WASHINGTON – Thomas J. Ernst, formerly a resident of McLean and Arlington, Va., was arraigned today in the Eastern District of Virginia. Ernst was indicted March 10, 2011, for one count of corruptly endeavoring to impede the Internal Revenue Service (IRS), three counts of tax evasion for 2004, 2005 and 2006, and two counts of failing to file corporate tax returns in 2004 and 2005, the Justice Department and IRS announced today. Ernst appeared today before the Honorable U.S. District Court Judge Claude M. Hilton.
According to the indictment, Ernst was the president and chief executive officer of Medicure Plus Inc., a health insurance benefits administration company. From 2000 through 2006, Medicure operated as a third party administrator of the Postmasters’ Benefits Plan (PBP), the health benefits carrier for the National League of Postmasters (NLP). Medicure and NLP entered into a 10 year guaranty agreement under which Medicure managed PBP’s operations; NLP paid Medicure $166,000 each month plus a $33,000 administrative fee.
According to the indictment, between 2001 and 2007, Ernst corruptly endeavored to obstruct and impede the due administration of the IRS by causing Medicure to make payments from its corporate bank account for numerous personal expenses, including: a summer rental house; more than $1.5 million in payments to himself, his wife, sister-in-law and children; his son’s Georgetown University college education; and various property purchases and rentals. None of these payments were included on any personal income tax return as income to Ernst. Additionally, Ernst used nominee bank accounts, purchased and leased assets in the names of his children and sister-in-law and created fictitious documents to conceal his income and ownership of assets from the IRS.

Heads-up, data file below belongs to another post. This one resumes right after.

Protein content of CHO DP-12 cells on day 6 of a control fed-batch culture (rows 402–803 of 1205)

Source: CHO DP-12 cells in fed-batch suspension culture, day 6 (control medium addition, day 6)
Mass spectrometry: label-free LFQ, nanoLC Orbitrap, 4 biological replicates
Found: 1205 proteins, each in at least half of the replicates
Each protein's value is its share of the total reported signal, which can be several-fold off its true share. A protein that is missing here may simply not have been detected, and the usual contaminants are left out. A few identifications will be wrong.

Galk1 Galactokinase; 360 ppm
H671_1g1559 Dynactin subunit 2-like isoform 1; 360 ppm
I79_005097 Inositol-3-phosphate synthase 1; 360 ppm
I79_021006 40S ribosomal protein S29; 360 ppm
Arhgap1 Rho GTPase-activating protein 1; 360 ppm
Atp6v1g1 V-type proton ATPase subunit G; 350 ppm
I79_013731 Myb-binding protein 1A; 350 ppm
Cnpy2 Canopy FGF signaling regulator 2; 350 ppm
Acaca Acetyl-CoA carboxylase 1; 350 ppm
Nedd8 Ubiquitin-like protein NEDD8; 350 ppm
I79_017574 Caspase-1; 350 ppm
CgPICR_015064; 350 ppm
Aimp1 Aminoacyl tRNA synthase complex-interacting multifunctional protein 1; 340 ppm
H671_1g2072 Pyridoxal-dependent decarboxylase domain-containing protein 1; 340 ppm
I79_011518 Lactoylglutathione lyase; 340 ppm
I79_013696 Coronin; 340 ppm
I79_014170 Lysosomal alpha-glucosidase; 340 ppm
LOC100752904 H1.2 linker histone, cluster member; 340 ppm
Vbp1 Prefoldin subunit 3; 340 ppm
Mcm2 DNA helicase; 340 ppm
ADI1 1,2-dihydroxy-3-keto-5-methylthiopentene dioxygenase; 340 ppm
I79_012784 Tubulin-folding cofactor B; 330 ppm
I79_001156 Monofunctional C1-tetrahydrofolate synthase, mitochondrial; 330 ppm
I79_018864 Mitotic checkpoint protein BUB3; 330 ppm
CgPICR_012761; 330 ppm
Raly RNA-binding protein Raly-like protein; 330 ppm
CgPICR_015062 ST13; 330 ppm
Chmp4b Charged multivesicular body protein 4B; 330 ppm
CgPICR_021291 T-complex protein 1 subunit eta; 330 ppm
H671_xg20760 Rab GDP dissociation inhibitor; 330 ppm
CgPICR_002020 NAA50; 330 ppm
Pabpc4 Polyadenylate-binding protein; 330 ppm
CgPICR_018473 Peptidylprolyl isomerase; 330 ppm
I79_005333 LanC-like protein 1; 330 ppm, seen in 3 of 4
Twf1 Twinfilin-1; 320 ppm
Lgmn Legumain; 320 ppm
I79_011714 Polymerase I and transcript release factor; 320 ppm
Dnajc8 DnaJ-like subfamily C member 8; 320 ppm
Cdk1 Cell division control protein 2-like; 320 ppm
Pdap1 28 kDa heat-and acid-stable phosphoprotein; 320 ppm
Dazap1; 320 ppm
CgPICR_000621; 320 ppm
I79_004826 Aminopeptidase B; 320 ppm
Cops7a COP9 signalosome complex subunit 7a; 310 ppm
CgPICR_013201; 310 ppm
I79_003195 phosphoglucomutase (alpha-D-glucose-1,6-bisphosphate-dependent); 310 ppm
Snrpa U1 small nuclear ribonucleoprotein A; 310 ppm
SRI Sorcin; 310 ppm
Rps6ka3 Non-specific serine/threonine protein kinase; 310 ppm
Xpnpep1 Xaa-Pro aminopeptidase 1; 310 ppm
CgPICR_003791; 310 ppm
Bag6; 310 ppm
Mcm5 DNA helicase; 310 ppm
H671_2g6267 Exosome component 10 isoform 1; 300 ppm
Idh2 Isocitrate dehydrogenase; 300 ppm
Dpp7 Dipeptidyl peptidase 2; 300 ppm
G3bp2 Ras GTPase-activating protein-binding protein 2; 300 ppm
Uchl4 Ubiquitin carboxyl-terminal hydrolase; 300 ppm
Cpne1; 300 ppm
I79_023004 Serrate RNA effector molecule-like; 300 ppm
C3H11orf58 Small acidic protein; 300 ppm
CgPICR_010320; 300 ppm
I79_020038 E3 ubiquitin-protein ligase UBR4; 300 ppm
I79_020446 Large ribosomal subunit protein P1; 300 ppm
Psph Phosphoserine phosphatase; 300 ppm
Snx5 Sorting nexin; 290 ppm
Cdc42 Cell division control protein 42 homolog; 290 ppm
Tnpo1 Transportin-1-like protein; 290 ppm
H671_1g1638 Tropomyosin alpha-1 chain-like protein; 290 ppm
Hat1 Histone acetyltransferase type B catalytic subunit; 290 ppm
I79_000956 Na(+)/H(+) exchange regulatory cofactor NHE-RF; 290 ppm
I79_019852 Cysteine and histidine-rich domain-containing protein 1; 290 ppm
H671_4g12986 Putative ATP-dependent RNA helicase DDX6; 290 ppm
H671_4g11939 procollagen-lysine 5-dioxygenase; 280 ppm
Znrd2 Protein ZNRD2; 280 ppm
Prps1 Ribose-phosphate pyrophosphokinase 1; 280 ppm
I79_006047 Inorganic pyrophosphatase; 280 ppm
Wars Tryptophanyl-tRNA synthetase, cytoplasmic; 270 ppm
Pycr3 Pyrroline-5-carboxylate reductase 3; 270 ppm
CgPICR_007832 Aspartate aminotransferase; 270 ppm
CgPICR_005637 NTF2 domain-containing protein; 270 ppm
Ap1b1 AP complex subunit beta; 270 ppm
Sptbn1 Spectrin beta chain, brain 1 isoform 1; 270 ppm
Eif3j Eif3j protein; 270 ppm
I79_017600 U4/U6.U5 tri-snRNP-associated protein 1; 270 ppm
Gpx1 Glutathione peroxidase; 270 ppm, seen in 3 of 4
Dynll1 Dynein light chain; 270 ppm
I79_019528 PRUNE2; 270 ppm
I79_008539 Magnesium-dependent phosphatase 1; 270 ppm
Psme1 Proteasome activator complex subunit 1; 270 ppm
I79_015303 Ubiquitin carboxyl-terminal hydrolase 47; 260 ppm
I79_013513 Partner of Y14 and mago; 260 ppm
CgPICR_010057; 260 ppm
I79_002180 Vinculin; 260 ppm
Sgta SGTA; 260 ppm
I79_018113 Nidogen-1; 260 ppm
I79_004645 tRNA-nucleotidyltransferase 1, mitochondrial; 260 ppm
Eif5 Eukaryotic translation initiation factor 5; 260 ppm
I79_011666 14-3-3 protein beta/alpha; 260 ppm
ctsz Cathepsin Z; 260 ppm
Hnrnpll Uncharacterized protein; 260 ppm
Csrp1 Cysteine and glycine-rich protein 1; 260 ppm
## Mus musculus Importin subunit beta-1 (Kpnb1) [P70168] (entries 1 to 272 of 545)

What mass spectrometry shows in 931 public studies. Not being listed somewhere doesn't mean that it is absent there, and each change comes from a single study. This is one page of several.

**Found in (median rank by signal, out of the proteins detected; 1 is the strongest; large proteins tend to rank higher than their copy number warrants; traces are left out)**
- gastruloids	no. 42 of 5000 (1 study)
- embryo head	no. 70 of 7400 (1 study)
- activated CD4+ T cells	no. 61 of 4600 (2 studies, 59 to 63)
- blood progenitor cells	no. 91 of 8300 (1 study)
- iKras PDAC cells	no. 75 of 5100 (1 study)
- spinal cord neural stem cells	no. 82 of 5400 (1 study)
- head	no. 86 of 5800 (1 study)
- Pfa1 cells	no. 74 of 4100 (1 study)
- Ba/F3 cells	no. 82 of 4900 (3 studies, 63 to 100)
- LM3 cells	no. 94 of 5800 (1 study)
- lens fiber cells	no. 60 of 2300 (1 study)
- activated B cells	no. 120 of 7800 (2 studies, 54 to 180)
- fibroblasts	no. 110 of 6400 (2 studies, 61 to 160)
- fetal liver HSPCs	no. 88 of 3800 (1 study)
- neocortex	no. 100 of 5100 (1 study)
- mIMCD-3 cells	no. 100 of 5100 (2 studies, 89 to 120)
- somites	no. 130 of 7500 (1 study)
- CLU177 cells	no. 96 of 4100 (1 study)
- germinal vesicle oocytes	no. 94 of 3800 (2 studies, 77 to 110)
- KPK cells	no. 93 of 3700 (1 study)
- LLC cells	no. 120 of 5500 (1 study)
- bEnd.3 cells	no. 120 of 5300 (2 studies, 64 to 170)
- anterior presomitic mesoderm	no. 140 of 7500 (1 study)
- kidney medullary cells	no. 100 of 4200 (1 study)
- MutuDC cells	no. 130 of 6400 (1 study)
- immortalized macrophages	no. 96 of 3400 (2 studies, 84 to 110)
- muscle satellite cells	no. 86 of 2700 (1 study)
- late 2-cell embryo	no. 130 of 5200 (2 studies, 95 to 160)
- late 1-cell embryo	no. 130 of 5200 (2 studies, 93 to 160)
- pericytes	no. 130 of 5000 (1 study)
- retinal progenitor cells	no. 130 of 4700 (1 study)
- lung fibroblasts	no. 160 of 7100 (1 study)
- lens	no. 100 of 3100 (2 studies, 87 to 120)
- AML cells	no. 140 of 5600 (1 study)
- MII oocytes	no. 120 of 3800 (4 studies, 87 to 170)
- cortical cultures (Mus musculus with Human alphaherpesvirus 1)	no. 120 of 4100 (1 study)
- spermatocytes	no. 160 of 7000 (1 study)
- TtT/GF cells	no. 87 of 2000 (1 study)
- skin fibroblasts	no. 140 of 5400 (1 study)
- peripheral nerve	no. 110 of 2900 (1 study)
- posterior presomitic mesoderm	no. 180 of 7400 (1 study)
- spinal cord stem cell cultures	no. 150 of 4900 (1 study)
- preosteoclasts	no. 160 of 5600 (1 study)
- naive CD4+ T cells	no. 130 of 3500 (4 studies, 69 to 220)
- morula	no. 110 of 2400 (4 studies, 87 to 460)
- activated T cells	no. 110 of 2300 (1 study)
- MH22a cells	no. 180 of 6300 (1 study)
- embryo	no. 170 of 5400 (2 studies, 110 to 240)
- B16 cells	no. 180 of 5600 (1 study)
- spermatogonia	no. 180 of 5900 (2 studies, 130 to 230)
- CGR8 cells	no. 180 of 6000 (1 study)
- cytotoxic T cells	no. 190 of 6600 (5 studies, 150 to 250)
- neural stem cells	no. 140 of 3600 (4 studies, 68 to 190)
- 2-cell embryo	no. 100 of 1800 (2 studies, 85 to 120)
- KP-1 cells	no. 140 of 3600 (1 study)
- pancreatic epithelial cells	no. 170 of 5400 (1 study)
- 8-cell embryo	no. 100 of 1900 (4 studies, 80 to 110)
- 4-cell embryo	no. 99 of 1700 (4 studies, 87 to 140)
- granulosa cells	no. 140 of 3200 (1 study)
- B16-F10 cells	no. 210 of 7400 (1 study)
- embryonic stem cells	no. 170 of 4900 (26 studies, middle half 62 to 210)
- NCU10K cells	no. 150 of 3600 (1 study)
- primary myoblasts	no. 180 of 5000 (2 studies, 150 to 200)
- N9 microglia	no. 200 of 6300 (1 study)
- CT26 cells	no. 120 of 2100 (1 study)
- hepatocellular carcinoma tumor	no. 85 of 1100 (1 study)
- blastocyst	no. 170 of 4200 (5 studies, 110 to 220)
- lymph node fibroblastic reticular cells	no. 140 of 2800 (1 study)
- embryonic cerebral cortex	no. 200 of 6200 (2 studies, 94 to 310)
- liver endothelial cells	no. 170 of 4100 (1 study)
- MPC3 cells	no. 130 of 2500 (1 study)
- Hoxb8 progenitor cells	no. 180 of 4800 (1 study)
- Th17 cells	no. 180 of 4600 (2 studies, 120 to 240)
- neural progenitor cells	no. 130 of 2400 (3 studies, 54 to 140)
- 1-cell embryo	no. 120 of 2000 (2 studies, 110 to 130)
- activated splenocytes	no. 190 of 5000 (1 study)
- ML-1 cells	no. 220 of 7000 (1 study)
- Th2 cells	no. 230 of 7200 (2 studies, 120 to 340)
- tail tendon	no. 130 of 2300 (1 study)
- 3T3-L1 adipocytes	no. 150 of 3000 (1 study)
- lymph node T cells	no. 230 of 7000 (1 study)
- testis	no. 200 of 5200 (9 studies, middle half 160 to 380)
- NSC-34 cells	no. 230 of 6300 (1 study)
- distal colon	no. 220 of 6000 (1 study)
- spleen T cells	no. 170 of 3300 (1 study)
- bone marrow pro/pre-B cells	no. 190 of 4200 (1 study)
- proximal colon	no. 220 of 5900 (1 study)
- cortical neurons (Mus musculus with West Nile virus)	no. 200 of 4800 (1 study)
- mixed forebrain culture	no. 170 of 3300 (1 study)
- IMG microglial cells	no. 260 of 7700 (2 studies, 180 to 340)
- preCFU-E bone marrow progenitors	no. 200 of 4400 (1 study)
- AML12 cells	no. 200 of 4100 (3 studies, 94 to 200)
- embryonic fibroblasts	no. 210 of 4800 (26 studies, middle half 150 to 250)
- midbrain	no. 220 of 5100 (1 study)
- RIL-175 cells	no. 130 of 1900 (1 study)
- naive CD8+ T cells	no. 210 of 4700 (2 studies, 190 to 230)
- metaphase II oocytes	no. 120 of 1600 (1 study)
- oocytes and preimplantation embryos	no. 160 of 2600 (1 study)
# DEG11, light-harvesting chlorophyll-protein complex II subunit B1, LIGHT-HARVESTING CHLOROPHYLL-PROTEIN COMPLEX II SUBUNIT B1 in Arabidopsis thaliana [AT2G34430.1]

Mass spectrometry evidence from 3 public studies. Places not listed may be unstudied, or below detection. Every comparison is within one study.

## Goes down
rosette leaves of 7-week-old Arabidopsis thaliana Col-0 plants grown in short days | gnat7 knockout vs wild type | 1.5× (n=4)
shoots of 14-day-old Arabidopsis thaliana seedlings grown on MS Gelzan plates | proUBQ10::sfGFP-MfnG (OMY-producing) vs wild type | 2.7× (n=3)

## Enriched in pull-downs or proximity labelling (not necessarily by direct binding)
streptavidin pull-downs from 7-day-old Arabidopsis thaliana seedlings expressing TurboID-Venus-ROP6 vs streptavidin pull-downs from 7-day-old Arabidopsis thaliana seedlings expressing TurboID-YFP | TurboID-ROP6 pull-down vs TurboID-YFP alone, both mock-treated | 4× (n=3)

Ernst did not file U.S. Individual Income Tax Returns, Forms 1040 with the IRS for 2001 through 2006 and is charged with evading his taxes in 2004, 2005 and 2006. Further, Ernst failed to cause Medicure to ever file a corporate income tax return, Form 1120, and he is charged with failing to file a Medicure corporate income tax return in 2004 and 2005.
An indictment is merely a formal charge by the grand jury. The defendant is presumed innocent unless and until proven guilty in U.S. District Court. If convicted, the defendant faces a maximum potential sentence of 20 years in prison. The trial date has been scheduled for Aug. 2, 2011, before Judge Hilton.
This case was investigated by IRS Criminal Investigation and is being prosecuted by Assistant U.S. Attorney Charles Connolly and the Department of Justice’s Tax Division Trial Attorneys Caryn Finley and Thomas Krepp.
More information about the Justice Department’s Tax Division and its enforcement efforts is available at www.usdoj.gov/tax/.